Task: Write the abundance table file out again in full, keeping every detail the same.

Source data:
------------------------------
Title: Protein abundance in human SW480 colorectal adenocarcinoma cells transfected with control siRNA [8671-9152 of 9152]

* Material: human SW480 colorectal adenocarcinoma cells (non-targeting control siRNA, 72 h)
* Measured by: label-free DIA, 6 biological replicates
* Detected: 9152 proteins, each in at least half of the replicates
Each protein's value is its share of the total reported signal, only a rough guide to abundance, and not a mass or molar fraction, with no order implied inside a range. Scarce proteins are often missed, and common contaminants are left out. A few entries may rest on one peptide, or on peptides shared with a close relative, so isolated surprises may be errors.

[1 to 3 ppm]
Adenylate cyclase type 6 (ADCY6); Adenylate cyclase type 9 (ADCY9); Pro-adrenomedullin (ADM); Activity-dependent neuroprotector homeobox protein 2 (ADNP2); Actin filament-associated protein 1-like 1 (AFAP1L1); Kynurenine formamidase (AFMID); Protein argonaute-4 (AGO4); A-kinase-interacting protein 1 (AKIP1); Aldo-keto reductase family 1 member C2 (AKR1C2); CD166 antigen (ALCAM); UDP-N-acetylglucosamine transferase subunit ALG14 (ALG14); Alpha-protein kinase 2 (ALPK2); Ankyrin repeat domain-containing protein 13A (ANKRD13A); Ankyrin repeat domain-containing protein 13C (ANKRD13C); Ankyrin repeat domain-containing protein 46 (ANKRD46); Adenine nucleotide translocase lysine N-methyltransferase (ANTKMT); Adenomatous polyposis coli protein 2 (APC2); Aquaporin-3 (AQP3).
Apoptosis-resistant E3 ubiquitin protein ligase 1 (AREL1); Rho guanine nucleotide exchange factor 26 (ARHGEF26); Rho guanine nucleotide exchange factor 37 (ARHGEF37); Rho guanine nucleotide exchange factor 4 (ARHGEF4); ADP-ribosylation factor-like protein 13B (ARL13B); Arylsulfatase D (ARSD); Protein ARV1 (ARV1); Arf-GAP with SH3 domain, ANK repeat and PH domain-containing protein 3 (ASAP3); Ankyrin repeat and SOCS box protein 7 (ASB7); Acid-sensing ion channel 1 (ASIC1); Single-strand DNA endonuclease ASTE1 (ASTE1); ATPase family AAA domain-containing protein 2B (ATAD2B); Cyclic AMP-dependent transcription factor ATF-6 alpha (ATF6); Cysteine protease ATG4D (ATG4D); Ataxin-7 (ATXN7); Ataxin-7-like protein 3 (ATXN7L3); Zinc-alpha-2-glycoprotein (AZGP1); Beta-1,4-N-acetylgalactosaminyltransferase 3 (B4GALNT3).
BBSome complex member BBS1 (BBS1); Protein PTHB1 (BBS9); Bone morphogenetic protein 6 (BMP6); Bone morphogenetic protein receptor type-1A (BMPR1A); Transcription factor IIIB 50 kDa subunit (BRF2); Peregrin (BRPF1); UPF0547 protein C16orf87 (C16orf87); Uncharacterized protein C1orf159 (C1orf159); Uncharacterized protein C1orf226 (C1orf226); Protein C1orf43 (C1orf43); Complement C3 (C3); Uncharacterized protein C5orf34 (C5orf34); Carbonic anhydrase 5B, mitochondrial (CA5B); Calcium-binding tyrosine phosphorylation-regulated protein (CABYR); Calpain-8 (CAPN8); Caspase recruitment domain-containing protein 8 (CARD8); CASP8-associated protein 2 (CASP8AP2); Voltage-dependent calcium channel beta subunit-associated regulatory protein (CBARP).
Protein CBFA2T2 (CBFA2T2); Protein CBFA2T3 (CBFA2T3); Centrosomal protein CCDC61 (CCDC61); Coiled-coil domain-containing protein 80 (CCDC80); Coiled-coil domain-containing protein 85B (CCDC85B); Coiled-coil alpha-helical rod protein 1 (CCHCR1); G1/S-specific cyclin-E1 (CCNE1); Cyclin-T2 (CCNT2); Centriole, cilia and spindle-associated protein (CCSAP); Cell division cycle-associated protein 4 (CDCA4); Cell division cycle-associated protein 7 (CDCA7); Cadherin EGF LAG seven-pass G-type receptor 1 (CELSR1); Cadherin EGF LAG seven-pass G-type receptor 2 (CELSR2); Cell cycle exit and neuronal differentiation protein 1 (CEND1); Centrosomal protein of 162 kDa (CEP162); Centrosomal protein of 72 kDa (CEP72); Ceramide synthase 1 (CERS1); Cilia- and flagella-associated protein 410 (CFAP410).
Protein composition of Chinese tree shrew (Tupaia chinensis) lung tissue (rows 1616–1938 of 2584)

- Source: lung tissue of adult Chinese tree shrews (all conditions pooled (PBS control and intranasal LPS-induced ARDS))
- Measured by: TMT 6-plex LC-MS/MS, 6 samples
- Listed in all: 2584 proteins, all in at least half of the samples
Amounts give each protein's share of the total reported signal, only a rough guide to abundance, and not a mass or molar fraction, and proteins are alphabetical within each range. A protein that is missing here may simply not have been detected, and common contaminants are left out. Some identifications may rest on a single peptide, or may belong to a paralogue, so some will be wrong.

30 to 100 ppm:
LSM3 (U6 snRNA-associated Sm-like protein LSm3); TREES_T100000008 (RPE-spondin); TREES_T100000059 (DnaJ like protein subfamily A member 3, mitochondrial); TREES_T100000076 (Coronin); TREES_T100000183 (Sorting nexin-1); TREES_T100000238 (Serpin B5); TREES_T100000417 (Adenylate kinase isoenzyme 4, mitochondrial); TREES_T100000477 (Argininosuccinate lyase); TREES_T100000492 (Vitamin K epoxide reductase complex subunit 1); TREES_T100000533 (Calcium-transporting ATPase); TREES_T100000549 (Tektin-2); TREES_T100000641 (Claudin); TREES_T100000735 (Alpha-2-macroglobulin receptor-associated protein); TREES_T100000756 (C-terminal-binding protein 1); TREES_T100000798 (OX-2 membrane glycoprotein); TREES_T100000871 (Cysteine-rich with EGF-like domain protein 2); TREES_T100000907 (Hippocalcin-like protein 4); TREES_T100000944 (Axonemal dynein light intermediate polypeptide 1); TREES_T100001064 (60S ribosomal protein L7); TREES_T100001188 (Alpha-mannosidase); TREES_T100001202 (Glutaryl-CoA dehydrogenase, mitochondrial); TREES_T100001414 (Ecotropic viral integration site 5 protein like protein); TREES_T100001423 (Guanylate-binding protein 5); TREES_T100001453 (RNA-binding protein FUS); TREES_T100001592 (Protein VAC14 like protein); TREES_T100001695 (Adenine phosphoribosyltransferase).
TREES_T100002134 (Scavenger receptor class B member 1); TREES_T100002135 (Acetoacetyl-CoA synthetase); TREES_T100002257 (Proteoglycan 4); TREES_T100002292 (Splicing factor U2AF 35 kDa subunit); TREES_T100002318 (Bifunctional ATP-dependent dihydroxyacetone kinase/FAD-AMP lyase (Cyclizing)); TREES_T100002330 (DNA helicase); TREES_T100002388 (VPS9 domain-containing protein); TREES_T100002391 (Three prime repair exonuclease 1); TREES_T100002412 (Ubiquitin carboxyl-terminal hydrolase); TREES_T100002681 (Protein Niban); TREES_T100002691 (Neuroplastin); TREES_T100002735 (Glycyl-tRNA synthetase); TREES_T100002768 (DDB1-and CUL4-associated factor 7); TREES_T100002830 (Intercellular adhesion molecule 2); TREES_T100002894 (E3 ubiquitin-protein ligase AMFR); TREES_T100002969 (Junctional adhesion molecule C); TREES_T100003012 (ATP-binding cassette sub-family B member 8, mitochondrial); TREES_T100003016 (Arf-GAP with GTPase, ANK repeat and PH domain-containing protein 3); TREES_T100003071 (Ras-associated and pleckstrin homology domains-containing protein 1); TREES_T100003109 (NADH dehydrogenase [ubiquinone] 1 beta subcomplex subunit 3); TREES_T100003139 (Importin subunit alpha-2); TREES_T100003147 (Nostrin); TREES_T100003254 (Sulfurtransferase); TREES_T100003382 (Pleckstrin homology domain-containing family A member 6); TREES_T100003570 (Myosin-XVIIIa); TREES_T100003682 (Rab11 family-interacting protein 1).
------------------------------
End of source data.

Title: Protein abundance in human SW480 colorectal adenocarcinoma cells transfected with control siRNA [8671-9152 of 9152]

* Material: human SW480 colorectal adenocarcinoma cells (non-targeting control siRNA, 72 h)
* Measured by: label-free DIA, 6 biological replicates
* Detected: 9152 proteins, each in at least half of the replicates
Each protein's value is its share of the total reported signal, only a rough guide to abundance, and not a mass or molar fraction, with no order implied inside a range. Scarce proteins are often missed, and common contaminants are left out. A few entries may rest on one peptide, or on peptides shared with a close relative, so isolated surprises may be errors.

[1 to 3 ppm]
Adenylate cyclase type 6 (ADCY6); Adenylate cyclase type 9 (ADCY9); Pro-adrenomedullin (ADM); Activity-dependent neuroprotector homeobox protein 2 (ADNP2); Actin filament-associated protein 1-like 1 (AFAP1L1); Kynurenine formamidase (AFMID); Protein argonaute-4 (AGO4); A-kinase-interacting protein 1 (AKIP1); Aldo-keto reductase family 1 member C2 (AKR1C2); CD166 antigen (ALCAM); UDP-N-acetylglucosamine transferase subunit ALG14 (ALG14); Alpha-protein kinase 2 (ALPK2); Ankyrin repeat domain-containing protein 13A (ANKRD13A); Ankyrin repeat domain-containing protein 13C (ANKRD13C); Ankyrin repeat domain-containing protein 46 (ANKRD46); Adenine nucleotide translocase lysine N-methyltransferase (ANTKMT); Adenomatous polyposis coli protein 2 (APC2); Aquaporin-3 (AQP3).
Apoptosis-resistant E3 ubiquitin protein ligase 1 (AREL1); Rho guanine nucleotide exchange factor 26 (ARHGEF26); Rho guanine nucleotide exchange factor 37 (ARHGEF37); Rho guanine nucleotide exchange factor 4 (ARHGEF4); ADP-ribosylation factor-like protein 13B (ARL13B); Arylsulfatase D (ARSD); Protein ARV1 (ARV1); Arf-GAP with SH3 domain, ANK repeat and PH domain-containing protein 3 (ASAP3); Ankyrin repeat and SOCS box protein 7 (ASB7); Acid-sensing ion channel 1 (ASIC1); Single-strand DNA endonuclease ASTE1 (ASTE1); ATPase family AAA domain-containing protein 2B (ATAD2B); Cyclic AMP-dependent transcription factor ATF-6 alpha (ATF6); Cysteine protease ATG4D (ATG4D); Ataxin-7 (ATXN7); Ataxin-7-like protein 3 (ATXN7L3); Zinc-alpha-2-glycoprotein (AZGP1); Beta-1,4-N-acetylgalactosaminyltransferase 3 (B4GALNT3).
BBSome complex member BBS1 (BBS1); Protein PTHB1 (BBS9); Bone morphogenetic protein 6 (BMP6); Bone morphogenetic protein receptor type-1A (BMPR1A); Transcription factor IIIB 50 kDa subunit (BRF2); Peregrin (BRPF1); UPF0547 protein C16orf87 (C16orf87); Uncharacterized protein C1orf159 (C1orf159); Uncharacterized protein C1orf226 (C1orf226); Protein C1orf43 (C1orf43); Complement C3 (C3); Uncharacterized protein C5orf34 (C5orf34); Carbonic anhydrase 5B, mitochondrial (CA5B); Calcium-binding tyrosine phosphorylation-regulated protein (CABYR); Calpain-8 (CAPN8); Caspase recruitment domain-containing protein 8 (CARD8); CASP8-associated protein 2 (CASP8AP2); Voltage-dependent calcium channel beta subunit-associated regulatory protein (CBARP).
Protein CBFA2T2 (CBFA2T2); Protein CBFA2T3 (CBFA2T3); Centrosomal protein CCDC61 (CCDC61); Coiled-coil domain-containing protein 80 (CCDC80); Coiled-coil domain-containing protein 85B (CCDC85B); Coiled-coil alpha-helical rod protein 1 (CCHCR1); G1/S-specific cyclin-E1 (CCNE1); Cyclin-T2 (CCNT2); Centriole, cilia and spindle-associated protein (CCSAP); Cell division cycle-associated protein 4 (CDCA4); Cell division cycle-associated protein 7 (CDCA7); Cadherin EGF LAG seven-pass G-type receptor 1 (CELSR1); Cadherin EGF LAG seven-pass G-type receptor 2 (CELSR2); Cell cycle exit and neuronal differentiation protein 1 (CEND1); Centrosomal protein of 162 kDa (CEP162); Centrosomal protein of 72 kDa (CEP72); Ceramide synthase 1 (CERS1); Cilia- and flagella-associated protein 410 (CFAP410).
Protein composition of Chinese tree shrew (Tupaia chinensis) lung tissue (rows 1616–1938 of 2584)

- Source: lung tissue of adult Chinese tree shrews (all conditions pooled (PBS control and intranasal LPS-induced ARDS))
- Measured by: TMT 6-plex LC-MS/MS, 6 samples
- Listed in all: 2584 proteins, all in at least half of the samples
Amounts give each protein's share of the total reported signal, only a rough guide to abundance, and not a mass or molar fraction, and proteins are alphabetical within each range. A protein that is missing here may simply not have been detected, and common contaminants are left out. Some identifications may rest on a single peptide, or may belong to a paralogue, so some will be wrong.

30 to 100 ppm:
LSM3 (U6 snRNA-associated Sm-like protein LSm3); TREES_T100000008 (RPE-spondin); TREES_T100000059 (DnaJ like protein subfamily A member 3, mitochondrial); TREES_T100000076 (Coronin); TREES_T100000183 (Sorting nexin-1); TREES_T100000238 (Serpin B5); TREES_T100000417 (Adenylate kinase isoenzyme 4, mitochondrial); TREES_T100000477 (Argininosuccinate lyase); TREES_T100000492 (Vitamin K epoxide reductase complex subunit 1); TREES_T100000533 (Calcium-transporting ATPase); TREES_T100000549 (Tektin-2); TREES_T100000641 (Claudin); TREES_T100000735 (Alpha-2-macroglobulin receptor-associated protein); TREES_T100000756 (C-terminal-binding protein 1); TREES_T100000798 (OX-2 membrane glycoprotein); TREES_T100000871 (Cysteine-rich with EGF-like domain protein 2); TREES_T100000907 (Hippocalcin-like protein 4); TREES_T100000944 (Axonemal dynein light intermediate polypeptide 1); TREES_T100001064 (60S ribosomal protein L7); TREES_T100001188 (Alpha-mannosidase); TREES_T100001202 (Glutaryl-CoA dehydrogenase, mitochondrial); TREES_T100001414 (Ecotropic viral integration site 5 protein like protein); TREES_T100001423 (Guanylate-binding protein 5); TREES_T100001453 (RNA-binding protein FUS); TREES_T100001592 (Protein VAC14 like protein); TREES_T100001695 (Adenine phosphoribosyltransferase).
TREES_T100002134 (Scavenger receptor class B member 1); TREES_T100002135 (Acetoacetyl-CoA synthetase); TREES_T100002257 (Proteoglycan 4); TREES_T100002292 (Splicing factor U2AF 35 kDa subunit); TREES_T100002318 (Bifunctional ATP-dependent dihydroxyacetone kinase/FAD-AMP lyase (Cyclizing)); TREES_T100002330 (DNA helicase); TREES_T100002388 (VPS9 domain-containing protein); TREES_T100002391 (Three prime repair exonuclease 1); TREES_T100002412 (Ubiquitin carboxyl-terminal hydrolase); TREES_T100002681 (Protein Niban); TREES_T100002691 (Neuroplastin); TREES_T100002735 (Glycyl-tRNA synthetase); TREES_T100002768 (DDB1-and CUL4-associated factor 7); TREES_T100002830 (Intercellular adhesion molecule 2); TREES_T100002894 (E3 ubiquitin-protein ligase AMFR); TREES_T100002969 (Junctional adhesion molecule C); TREES_T100003012 (ATP-binding cassette sub-family B member 8, mitochondrial); TREES_T100003016 (Arf-GAP with GTPase, ANK repeat and PH domain-containing protein 3); TREES_T100003071 (Ras-associated and pleckstrin homology domains-containing protein 1); TREES_T100003109 (NADH dehydrogenase [ubiquinone] 1 beta subcomplex subunit 3); TREES_T100003139 (Importin subunit alpha-2); TREES_T100003147 (Nostrin); TREES_T100003254 (Sulfurtransferase); TREES_T100003382 (Pleckstrin homology domain-containing family A member 6); TREES_T100003570 (Myosin-XVIIIa); TREES_T100003682 (Rab11 family-interacting protein 1).